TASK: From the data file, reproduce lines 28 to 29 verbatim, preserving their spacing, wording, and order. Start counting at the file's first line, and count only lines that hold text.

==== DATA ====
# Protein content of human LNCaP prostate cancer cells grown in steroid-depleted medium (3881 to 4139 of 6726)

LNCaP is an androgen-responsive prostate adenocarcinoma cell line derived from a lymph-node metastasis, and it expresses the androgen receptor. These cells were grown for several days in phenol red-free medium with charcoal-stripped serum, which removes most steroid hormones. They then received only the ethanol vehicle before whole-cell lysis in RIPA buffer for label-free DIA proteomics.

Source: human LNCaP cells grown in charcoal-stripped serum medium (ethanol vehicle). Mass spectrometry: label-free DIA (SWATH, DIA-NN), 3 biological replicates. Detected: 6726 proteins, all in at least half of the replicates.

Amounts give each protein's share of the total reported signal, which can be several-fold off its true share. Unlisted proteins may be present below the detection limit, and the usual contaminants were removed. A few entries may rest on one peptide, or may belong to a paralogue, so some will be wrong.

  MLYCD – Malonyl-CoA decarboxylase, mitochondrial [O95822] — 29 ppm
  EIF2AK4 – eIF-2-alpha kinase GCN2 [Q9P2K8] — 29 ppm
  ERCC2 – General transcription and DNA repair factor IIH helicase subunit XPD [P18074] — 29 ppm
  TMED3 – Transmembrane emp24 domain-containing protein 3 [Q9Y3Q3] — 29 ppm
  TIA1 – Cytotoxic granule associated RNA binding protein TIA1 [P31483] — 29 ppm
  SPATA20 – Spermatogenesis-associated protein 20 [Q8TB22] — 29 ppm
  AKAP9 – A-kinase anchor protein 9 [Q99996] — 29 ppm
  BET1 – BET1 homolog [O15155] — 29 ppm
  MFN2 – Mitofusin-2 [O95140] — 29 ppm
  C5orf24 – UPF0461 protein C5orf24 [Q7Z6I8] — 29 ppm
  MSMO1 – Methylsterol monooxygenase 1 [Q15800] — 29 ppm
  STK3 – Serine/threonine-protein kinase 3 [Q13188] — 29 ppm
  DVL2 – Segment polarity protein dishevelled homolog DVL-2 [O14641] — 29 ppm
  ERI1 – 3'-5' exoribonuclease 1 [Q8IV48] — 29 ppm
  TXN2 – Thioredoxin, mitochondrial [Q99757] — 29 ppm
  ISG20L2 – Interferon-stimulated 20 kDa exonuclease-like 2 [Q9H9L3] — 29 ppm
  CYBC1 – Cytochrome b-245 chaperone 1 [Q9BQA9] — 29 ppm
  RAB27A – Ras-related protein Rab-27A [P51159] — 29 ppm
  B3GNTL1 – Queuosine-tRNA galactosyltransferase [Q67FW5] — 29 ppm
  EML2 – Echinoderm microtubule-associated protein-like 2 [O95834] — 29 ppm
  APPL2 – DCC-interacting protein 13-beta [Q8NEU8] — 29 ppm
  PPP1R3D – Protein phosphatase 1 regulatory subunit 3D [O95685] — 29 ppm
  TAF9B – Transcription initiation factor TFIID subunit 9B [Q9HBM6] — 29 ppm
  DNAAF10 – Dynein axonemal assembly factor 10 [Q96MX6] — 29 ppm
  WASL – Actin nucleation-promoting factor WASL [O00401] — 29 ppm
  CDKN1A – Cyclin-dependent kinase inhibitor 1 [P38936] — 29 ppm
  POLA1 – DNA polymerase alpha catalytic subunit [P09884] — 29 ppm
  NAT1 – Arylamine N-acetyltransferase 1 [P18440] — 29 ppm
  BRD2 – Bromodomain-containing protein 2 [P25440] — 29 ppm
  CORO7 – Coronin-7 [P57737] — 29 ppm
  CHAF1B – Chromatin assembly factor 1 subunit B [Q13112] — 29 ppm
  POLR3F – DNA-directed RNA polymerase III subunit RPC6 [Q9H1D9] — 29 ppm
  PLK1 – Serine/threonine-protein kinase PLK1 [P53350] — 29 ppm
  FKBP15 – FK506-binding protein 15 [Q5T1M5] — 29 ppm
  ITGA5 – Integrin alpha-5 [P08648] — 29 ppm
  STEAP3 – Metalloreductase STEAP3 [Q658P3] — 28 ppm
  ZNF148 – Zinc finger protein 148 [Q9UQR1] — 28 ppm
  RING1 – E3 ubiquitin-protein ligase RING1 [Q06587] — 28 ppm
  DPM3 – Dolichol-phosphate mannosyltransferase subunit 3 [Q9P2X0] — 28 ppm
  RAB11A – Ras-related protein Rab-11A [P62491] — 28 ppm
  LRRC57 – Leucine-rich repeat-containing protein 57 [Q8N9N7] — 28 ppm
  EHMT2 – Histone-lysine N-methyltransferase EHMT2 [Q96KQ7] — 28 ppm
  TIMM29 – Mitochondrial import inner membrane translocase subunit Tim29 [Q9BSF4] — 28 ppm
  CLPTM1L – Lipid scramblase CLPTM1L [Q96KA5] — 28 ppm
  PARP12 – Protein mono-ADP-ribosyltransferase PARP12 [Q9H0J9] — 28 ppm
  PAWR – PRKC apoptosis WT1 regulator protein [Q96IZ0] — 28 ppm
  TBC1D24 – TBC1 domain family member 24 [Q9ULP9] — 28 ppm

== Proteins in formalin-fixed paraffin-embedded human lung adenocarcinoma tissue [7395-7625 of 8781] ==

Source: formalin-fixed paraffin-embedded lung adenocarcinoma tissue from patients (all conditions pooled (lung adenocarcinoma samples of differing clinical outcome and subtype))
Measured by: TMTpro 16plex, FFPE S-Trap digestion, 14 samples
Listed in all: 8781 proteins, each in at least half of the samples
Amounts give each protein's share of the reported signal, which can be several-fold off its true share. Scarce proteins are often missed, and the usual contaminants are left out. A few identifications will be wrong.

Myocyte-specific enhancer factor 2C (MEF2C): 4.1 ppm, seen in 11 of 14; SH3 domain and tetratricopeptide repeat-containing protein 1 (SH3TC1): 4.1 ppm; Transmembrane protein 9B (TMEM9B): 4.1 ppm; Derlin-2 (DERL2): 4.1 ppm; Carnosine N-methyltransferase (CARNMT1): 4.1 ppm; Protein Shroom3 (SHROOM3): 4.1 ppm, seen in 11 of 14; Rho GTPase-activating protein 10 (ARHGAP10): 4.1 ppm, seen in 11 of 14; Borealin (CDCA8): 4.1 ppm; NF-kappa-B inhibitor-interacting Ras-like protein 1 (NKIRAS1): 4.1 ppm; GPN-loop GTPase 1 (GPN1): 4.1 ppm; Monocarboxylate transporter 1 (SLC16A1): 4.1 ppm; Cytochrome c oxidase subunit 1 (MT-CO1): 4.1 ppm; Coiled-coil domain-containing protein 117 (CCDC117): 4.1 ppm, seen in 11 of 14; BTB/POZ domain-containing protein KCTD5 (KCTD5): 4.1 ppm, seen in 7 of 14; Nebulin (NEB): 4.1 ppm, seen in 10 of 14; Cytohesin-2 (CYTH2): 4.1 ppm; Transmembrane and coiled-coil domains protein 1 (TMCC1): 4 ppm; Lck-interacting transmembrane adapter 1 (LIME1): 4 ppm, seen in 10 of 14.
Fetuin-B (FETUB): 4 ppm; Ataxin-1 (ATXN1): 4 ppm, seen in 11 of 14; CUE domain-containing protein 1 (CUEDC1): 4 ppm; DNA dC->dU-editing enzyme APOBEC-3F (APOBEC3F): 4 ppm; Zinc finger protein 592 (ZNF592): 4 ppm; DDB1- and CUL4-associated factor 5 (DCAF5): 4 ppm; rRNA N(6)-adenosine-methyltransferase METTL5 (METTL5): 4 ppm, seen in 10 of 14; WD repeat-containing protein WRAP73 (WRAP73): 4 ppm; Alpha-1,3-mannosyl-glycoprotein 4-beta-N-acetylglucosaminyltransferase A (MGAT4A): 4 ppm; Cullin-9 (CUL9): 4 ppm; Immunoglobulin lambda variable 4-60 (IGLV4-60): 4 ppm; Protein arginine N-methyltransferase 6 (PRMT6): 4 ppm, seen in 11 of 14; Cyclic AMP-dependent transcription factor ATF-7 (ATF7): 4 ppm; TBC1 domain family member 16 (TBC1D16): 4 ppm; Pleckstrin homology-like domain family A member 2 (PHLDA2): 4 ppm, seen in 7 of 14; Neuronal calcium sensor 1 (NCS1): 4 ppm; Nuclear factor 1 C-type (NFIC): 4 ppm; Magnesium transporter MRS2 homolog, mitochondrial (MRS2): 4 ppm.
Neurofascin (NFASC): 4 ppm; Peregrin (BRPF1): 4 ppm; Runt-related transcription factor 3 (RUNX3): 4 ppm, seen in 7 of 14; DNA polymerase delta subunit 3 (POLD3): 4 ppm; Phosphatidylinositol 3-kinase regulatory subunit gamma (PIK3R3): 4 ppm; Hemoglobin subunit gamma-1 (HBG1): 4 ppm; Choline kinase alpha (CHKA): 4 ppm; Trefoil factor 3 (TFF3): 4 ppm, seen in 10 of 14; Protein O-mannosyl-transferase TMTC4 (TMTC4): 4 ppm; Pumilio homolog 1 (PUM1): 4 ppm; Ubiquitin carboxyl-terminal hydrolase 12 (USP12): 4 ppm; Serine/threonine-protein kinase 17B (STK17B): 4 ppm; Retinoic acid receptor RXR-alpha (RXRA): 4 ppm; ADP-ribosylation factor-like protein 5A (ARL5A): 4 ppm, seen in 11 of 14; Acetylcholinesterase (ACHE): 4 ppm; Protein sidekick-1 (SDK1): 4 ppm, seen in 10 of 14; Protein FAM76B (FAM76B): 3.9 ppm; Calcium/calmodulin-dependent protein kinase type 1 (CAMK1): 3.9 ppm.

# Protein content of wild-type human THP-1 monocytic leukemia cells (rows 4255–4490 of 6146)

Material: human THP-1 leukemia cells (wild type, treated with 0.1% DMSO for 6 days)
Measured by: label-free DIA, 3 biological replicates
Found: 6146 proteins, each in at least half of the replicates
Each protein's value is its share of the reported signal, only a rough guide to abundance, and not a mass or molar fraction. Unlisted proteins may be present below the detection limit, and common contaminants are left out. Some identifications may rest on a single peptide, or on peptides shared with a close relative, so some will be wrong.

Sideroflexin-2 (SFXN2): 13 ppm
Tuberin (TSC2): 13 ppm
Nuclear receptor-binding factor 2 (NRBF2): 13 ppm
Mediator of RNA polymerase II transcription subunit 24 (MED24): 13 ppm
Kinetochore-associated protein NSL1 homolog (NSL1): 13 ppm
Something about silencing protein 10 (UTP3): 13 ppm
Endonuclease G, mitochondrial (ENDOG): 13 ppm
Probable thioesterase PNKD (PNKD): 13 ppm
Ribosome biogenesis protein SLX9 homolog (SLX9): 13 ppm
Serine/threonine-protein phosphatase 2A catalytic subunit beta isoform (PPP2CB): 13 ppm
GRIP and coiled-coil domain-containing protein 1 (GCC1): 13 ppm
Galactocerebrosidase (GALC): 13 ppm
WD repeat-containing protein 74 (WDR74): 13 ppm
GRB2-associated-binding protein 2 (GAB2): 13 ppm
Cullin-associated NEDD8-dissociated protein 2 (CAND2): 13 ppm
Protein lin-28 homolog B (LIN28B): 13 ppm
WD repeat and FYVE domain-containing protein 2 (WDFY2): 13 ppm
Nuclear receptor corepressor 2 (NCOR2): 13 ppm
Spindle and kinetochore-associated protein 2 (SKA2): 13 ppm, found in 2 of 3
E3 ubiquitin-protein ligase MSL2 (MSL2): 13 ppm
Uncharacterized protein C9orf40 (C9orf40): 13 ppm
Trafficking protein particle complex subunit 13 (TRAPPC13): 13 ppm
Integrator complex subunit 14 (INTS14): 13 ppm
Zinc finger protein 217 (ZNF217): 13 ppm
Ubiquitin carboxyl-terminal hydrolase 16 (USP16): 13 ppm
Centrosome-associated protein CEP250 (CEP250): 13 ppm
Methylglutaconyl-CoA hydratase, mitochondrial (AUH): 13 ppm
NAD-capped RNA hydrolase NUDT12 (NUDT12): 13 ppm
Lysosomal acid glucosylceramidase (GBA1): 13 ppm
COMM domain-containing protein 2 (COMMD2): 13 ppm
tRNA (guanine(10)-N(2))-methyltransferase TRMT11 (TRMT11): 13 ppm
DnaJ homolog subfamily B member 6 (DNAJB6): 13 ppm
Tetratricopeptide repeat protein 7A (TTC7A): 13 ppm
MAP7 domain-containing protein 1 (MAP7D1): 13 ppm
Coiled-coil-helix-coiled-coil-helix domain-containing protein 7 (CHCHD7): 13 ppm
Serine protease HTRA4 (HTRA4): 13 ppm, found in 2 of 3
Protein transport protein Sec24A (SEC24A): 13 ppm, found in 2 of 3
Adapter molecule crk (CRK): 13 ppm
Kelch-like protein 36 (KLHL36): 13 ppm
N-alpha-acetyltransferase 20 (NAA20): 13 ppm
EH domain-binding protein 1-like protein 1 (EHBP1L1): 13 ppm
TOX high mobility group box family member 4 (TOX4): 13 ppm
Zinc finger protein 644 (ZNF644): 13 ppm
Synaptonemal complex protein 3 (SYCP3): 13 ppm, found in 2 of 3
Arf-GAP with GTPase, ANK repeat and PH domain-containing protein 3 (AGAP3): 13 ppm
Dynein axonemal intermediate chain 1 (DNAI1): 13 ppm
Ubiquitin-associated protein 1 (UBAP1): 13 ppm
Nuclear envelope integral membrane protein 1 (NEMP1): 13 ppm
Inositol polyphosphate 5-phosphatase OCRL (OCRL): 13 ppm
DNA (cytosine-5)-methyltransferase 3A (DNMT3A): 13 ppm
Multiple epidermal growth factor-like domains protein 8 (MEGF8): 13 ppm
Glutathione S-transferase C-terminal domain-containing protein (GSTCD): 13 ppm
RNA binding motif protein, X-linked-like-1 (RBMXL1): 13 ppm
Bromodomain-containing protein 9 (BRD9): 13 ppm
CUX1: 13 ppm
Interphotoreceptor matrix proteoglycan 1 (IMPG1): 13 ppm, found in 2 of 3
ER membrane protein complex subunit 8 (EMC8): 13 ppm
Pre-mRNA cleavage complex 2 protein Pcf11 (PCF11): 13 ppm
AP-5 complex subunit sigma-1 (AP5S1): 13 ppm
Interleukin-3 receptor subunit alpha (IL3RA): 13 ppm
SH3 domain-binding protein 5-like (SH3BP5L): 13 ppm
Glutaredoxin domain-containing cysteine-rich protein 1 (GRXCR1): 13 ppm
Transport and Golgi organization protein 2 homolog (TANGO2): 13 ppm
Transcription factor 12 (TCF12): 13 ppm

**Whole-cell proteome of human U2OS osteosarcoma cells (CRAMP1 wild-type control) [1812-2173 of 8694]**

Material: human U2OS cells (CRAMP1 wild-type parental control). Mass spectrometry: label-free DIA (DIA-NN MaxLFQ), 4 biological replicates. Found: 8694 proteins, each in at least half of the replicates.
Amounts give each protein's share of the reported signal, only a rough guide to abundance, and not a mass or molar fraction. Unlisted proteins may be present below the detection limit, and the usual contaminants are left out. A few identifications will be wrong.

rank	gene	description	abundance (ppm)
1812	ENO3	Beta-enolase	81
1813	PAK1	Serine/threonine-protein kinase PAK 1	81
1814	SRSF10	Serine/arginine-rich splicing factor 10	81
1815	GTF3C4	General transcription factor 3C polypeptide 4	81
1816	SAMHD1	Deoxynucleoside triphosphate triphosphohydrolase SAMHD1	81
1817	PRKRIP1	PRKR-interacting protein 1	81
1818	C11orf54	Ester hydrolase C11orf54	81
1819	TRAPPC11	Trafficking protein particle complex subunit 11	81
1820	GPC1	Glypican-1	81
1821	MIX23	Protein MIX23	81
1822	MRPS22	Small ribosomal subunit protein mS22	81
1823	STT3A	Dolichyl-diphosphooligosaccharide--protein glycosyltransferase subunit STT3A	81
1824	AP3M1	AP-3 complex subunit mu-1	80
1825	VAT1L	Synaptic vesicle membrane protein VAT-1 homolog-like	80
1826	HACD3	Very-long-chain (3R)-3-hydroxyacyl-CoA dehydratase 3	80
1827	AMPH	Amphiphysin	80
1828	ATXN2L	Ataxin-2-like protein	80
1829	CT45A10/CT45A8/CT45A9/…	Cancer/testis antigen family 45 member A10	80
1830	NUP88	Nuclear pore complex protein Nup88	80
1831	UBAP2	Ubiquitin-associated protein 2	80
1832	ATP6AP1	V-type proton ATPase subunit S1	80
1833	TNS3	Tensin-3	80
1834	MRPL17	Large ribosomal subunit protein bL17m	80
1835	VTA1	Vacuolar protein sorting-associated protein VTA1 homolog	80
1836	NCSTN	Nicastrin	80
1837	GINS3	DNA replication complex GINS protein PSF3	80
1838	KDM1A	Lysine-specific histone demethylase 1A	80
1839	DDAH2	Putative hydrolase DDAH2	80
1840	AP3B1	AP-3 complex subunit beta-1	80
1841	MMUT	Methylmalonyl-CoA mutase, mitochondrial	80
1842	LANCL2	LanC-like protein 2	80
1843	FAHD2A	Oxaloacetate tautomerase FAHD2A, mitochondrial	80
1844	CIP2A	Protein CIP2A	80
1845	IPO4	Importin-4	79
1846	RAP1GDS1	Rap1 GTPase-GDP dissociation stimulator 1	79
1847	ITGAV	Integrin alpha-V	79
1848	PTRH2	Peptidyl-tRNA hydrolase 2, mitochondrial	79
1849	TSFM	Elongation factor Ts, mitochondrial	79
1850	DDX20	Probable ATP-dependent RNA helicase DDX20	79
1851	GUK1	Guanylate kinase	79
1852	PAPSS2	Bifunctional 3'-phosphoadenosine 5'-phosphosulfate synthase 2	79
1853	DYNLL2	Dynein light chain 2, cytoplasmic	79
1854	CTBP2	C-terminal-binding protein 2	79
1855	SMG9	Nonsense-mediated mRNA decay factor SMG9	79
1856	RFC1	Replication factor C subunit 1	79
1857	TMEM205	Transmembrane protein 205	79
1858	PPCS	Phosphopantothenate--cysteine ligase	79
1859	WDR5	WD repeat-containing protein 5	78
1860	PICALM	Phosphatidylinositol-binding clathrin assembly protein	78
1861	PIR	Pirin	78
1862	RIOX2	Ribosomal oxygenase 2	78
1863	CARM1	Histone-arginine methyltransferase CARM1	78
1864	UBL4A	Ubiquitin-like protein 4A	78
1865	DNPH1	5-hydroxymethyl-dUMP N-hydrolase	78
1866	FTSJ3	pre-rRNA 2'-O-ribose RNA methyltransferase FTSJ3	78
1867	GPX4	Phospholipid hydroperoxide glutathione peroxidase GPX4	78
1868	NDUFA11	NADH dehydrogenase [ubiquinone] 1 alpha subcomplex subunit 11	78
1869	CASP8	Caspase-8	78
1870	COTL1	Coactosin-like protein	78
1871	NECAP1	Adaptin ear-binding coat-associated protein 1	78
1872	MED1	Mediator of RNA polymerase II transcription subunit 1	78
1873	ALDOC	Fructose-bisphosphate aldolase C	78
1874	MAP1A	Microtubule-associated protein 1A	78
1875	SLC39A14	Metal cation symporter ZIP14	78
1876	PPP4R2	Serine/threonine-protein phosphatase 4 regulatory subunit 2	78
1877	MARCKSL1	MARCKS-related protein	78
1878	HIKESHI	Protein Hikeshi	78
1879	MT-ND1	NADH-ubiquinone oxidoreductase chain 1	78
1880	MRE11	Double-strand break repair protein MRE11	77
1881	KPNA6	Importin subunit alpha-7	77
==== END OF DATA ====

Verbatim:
  DNAAF10 – Dynein axonemal assembly factor 10 [Q96MX6] — 29 ppm
  WASL – Actin nucleation-promoting factor WASL [O00401] — 29 ppm